Teenagers Stand In Cold To Worship at Easter

Below is an excerpt from a newspaper article that just came out this morning. It is an encouraging and powerful story of how love for the risen Christ is still more important to some young people (and older people!) than their own personal comforts. Go here to read the entire article.

162012-easter-sunrise-2-jcr_jpg.jpgBANGOR, Maine – The early arrival of Easter this year may have numbed the bodies of Maine’s Christians, but it did not chill their spirits as they gathered in churches, on hilltops, along riverfronts and in school gymnasiums to celebrate their risen savior.Aurelia Snow, 17, and Jamie Snow, 14, huddled together Sunday morning at the base of the landmark Thomas Hill Standpipe that overlooks Bangor. Their eclectic Easter garb included four layers of pants, shirts and socks each, topped off with their winter coats and blankets off their beds.As the sun peeked over the horizon about 6:30 a.m., the girls and more than 70 other worshippers celebrated the light Christ’s Resurrection brought to the world.

“Christ the Lord is risen today. Alleluia!” members of two of Bangor’s oldest Baptist churches sang as a cold wind found its way up pant legs and inside zippered down coats.”Sons of men and angels say: Alleluia!” they continued, accompanying the song with a crescendo of stamping feet as the mercury crept toward the 20 degree mark.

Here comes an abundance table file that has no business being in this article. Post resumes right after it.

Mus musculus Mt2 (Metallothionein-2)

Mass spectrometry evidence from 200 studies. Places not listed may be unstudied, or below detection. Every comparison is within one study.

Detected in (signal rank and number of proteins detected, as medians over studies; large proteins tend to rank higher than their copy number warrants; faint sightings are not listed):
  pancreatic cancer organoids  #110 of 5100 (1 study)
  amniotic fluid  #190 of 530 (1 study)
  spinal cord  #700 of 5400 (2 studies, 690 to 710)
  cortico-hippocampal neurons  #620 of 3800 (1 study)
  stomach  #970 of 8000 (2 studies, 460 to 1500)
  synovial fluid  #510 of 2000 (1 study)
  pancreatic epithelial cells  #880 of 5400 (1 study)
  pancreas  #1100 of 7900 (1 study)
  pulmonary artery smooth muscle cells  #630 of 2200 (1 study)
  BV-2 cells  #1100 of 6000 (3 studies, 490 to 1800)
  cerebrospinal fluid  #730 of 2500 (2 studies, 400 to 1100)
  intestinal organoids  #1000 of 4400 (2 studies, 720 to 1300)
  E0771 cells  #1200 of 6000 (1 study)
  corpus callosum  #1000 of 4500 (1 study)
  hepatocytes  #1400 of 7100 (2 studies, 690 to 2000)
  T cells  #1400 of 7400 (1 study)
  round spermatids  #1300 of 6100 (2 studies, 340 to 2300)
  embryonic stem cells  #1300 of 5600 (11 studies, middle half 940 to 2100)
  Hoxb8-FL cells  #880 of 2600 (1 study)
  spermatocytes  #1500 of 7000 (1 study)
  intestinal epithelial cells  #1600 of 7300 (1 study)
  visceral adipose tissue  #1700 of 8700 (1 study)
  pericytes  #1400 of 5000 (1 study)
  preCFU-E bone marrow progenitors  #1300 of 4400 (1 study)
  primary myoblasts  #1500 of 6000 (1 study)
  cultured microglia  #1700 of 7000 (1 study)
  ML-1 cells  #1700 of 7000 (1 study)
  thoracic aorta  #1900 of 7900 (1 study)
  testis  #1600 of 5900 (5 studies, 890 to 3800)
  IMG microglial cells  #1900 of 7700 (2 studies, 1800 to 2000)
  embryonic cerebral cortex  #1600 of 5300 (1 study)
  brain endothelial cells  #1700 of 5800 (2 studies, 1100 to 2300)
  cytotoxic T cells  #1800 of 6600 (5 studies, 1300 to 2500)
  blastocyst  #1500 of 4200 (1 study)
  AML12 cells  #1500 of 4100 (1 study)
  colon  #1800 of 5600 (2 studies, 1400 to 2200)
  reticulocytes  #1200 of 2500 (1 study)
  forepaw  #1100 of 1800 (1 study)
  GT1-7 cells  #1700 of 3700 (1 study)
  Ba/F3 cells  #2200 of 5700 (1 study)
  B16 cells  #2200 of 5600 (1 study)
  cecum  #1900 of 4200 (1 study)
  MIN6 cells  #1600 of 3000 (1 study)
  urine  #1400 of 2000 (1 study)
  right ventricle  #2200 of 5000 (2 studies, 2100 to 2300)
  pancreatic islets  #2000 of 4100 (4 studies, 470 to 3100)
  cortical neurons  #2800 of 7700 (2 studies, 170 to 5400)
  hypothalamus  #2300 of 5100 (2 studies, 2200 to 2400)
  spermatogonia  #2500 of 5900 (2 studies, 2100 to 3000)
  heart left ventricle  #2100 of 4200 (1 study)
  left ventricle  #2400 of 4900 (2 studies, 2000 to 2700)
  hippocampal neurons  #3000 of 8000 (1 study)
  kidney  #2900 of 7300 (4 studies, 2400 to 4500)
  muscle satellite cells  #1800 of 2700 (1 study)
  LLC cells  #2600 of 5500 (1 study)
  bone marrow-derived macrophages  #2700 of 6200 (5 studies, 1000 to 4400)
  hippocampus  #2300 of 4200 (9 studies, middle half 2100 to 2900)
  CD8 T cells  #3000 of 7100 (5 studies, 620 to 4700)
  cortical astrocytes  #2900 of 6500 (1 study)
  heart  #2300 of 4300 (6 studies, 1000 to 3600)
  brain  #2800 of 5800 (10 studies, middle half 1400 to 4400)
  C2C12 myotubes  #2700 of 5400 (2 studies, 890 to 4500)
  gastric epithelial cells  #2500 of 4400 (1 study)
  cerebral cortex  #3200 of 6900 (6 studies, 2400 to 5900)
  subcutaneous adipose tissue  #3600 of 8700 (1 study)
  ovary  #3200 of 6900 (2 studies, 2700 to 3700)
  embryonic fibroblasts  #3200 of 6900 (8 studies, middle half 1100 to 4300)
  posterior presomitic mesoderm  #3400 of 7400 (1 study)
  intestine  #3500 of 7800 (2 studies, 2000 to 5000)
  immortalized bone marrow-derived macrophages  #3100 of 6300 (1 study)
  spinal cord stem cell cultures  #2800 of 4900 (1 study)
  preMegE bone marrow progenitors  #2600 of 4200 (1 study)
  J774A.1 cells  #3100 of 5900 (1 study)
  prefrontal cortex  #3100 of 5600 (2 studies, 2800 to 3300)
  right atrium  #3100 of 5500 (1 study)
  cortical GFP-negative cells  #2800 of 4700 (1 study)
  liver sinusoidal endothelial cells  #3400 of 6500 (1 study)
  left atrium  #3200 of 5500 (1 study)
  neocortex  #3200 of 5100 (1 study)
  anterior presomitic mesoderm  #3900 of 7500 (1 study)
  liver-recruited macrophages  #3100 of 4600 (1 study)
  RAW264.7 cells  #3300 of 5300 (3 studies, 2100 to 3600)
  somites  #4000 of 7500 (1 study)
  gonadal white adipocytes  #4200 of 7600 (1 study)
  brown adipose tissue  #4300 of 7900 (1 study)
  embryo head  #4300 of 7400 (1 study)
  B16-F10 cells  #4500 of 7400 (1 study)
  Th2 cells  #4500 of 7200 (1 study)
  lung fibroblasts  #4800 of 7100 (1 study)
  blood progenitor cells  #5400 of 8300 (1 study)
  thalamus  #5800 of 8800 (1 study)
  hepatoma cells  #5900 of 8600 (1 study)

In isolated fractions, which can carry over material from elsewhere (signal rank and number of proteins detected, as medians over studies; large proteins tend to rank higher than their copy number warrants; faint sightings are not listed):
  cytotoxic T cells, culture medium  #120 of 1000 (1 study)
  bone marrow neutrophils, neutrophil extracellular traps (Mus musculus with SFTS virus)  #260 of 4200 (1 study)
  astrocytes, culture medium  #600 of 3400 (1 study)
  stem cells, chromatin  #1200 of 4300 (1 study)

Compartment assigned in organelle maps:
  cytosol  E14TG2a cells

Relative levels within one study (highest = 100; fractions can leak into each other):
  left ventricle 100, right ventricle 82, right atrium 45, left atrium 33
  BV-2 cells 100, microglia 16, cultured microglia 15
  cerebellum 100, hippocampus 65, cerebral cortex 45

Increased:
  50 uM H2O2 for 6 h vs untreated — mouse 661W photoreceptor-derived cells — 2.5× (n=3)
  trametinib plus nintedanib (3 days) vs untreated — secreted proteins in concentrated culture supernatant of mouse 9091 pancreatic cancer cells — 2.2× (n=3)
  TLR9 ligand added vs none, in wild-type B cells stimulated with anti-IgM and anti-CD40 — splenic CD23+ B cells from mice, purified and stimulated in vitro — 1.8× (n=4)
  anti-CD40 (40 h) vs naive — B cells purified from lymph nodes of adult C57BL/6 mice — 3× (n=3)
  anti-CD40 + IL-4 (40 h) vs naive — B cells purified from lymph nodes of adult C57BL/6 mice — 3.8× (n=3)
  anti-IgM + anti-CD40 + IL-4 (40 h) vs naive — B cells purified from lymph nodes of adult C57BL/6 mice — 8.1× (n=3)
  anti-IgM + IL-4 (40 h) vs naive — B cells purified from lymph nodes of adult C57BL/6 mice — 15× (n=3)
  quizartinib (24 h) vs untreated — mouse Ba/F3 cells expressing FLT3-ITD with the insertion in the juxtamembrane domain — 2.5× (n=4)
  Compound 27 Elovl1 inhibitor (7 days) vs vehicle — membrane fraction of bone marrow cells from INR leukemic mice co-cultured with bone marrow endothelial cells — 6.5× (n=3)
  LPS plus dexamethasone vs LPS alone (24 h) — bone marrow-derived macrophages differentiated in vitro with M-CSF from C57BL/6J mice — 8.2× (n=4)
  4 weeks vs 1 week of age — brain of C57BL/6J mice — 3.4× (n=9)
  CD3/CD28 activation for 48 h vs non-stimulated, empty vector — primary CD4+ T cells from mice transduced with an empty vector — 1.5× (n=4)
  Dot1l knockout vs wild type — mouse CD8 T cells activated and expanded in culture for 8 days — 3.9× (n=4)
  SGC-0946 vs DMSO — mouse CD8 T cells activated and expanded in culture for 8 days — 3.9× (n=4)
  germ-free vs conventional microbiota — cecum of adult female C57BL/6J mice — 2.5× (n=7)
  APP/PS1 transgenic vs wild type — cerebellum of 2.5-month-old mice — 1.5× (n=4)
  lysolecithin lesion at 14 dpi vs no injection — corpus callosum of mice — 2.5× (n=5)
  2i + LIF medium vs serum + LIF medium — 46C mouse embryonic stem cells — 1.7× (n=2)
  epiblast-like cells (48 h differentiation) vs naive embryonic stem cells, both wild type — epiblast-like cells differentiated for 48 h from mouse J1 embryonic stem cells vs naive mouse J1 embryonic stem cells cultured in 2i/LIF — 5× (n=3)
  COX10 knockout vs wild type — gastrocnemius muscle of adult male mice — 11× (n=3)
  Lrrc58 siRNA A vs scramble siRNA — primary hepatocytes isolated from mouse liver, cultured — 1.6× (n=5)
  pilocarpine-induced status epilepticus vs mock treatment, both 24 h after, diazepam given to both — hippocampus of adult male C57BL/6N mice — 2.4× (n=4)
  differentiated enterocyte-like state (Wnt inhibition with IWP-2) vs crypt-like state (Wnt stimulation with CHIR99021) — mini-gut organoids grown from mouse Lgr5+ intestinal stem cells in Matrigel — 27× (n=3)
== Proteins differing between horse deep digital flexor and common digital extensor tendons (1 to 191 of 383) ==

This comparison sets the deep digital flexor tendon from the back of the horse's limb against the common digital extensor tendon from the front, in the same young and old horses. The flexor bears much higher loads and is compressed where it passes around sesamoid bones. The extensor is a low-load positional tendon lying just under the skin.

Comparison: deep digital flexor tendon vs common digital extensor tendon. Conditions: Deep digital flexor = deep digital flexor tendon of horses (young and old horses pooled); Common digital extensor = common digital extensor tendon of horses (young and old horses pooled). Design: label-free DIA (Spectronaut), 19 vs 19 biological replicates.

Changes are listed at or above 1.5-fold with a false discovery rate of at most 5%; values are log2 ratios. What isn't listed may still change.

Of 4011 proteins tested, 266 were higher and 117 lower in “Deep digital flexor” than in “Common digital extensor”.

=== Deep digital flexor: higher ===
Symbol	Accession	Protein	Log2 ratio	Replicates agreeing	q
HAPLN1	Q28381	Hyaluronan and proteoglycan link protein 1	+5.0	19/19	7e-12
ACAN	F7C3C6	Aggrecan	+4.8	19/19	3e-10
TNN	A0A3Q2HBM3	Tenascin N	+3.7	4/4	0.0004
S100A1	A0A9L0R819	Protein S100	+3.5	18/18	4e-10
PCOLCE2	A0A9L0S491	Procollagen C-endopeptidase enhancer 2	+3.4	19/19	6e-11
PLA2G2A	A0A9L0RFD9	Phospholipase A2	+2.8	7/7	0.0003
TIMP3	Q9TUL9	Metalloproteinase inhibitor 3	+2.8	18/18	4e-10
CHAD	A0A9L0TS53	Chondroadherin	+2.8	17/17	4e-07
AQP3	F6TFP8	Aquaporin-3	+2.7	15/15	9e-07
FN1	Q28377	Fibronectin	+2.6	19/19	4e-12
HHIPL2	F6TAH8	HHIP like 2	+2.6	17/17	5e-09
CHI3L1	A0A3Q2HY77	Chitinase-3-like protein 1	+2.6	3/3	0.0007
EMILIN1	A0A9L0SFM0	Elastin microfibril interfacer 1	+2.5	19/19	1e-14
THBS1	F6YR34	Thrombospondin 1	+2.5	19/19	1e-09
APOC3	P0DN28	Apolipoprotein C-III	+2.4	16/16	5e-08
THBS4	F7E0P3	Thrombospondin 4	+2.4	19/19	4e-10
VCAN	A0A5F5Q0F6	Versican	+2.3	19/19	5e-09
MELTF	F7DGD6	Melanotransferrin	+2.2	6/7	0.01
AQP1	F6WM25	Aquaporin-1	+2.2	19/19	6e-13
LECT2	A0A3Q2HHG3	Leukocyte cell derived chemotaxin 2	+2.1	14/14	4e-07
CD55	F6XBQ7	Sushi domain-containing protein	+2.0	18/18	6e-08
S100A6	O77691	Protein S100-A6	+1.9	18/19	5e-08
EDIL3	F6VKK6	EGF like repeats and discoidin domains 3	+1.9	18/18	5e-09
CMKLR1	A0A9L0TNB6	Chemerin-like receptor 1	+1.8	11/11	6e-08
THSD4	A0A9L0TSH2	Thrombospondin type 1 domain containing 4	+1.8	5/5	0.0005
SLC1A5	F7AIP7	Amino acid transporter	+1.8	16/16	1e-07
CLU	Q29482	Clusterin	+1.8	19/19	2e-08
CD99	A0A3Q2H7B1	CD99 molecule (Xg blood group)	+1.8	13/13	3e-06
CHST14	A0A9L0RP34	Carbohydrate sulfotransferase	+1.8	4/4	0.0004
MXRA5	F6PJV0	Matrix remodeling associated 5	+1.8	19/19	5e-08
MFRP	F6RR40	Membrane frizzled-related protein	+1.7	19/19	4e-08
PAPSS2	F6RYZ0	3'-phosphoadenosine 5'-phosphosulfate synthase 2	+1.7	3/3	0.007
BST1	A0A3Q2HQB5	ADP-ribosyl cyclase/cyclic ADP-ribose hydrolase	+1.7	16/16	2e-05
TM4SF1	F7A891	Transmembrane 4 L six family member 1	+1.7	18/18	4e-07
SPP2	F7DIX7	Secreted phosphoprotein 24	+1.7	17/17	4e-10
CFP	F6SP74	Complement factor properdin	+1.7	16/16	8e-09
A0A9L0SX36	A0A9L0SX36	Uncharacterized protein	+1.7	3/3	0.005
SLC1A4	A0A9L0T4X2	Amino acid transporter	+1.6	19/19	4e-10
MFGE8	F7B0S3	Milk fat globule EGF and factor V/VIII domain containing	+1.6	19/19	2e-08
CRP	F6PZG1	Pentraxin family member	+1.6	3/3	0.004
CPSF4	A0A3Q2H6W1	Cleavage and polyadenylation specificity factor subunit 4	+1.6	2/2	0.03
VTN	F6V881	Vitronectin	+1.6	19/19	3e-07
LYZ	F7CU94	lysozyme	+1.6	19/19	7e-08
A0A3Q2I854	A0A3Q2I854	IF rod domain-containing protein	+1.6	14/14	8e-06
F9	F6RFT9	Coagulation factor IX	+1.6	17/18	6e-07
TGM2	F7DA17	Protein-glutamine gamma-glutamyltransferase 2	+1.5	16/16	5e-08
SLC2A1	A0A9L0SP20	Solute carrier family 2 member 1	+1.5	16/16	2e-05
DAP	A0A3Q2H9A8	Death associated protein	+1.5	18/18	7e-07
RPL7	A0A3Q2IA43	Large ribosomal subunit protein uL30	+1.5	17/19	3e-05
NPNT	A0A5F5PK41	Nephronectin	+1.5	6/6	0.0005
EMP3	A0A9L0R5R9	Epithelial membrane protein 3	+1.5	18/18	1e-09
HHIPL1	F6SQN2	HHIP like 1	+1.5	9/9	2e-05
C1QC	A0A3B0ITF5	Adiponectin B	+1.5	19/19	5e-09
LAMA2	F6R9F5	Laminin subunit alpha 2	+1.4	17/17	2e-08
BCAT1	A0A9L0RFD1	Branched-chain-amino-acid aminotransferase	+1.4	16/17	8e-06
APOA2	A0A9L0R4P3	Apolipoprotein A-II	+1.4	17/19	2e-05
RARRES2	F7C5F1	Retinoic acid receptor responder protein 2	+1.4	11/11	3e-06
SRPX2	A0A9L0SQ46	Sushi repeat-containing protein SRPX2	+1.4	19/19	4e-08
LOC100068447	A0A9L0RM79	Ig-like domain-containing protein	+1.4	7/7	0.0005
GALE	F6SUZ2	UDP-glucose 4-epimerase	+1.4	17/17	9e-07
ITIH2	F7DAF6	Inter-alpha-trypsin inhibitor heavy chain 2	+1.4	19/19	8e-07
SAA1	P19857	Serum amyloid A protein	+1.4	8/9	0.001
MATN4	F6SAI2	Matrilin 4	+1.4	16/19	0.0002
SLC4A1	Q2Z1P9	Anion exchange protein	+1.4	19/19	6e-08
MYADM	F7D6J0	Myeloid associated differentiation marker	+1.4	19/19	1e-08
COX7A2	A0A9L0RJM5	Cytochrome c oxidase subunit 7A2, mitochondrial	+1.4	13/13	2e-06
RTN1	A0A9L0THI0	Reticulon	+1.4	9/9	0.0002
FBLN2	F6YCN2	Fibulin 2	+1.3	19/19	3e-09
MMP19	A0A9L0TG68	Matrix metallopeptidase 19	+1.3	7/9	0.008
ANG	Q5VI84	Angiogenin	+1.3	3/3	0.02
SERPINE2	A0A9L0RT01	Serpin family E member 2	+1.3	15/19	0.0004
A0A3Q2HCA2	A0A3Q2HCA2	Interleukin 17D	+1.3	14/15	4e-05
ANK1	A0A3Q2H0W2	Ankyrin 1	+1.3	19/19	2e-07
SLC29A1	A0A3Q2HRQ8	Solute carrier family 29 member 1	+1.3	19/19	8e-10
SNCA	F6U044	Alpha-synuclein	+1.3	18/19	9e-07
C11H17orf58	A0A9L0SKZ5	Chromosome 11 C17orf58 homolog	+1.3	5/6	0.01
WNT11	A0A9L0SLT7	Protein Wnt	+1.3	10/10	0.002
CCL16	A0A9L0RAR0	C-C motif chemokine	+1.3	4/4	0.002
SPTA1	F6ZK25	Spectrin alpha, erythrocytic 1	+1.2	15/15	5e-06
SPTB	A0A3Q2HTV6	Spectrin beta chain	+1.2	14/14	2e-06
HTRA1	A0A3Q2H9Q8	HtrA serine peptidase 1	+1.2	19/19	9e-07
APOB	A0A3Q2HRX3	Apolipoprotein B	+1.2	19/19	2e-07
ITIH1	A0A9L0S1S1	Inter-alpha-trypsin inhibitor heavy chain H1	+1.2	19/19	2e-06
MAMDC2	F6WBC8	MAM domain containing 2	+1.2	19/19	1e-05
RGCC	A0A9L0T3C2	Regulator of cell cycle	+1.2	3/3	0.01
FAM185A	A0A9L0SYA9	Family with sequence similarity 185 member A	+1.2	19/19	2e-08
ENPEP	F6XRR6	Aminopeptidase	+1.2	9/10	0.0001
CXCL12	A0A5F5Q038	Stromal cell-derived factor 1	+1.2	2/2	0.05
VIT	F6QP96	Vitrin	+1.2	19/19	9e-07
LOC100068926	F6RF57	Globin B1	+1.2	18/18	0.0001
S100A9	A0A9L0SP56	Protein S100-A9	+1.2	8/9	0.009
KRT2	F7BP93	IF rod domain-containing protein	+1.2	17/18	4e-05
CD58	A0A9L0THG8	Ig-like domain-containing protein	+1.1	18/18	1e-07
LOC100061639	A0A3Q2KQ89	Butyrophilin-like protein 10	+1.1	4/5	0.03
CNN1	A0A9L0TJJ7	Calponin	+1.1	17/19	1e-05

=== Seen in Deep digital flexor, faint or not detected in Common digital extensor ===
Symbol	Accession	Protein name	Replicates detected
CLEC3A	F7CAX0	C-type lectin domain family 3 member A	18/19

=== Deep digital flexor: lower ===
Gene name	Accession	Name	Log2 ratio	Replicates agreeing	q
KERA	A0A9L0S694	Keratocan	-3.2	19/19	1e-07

The Columbia Street and Essex Street Baptist churches have been holding the joint Easter sunrise service at the water tower for so many years, no one Sunday morning could remember when it began.

“I think they’ve always done it,” said the Rev. Peter Sprague, pastor of Columbia Street Baptist, noting that the ministers take turns leading the services. This year, it was Sprague’s turn.

Sprague said that because Easter was so early this year, it probably was colder than usual at the Standpipe. Because daylight-saving time began on March 9, earlier this year than it has in the past, the service started about 30 minutes to an hour later than it usually has, he said.

Despite the cold and the early hour, Aurelia Snow said, “it’s still the best day in the world.”

“He hung on the cross for three days and rose again,” she said. “I think we can get up early and stand in the cold one day a year to worship him.”

By Judy Harrison, Monday, March 24, 2008 – Bangor Daily News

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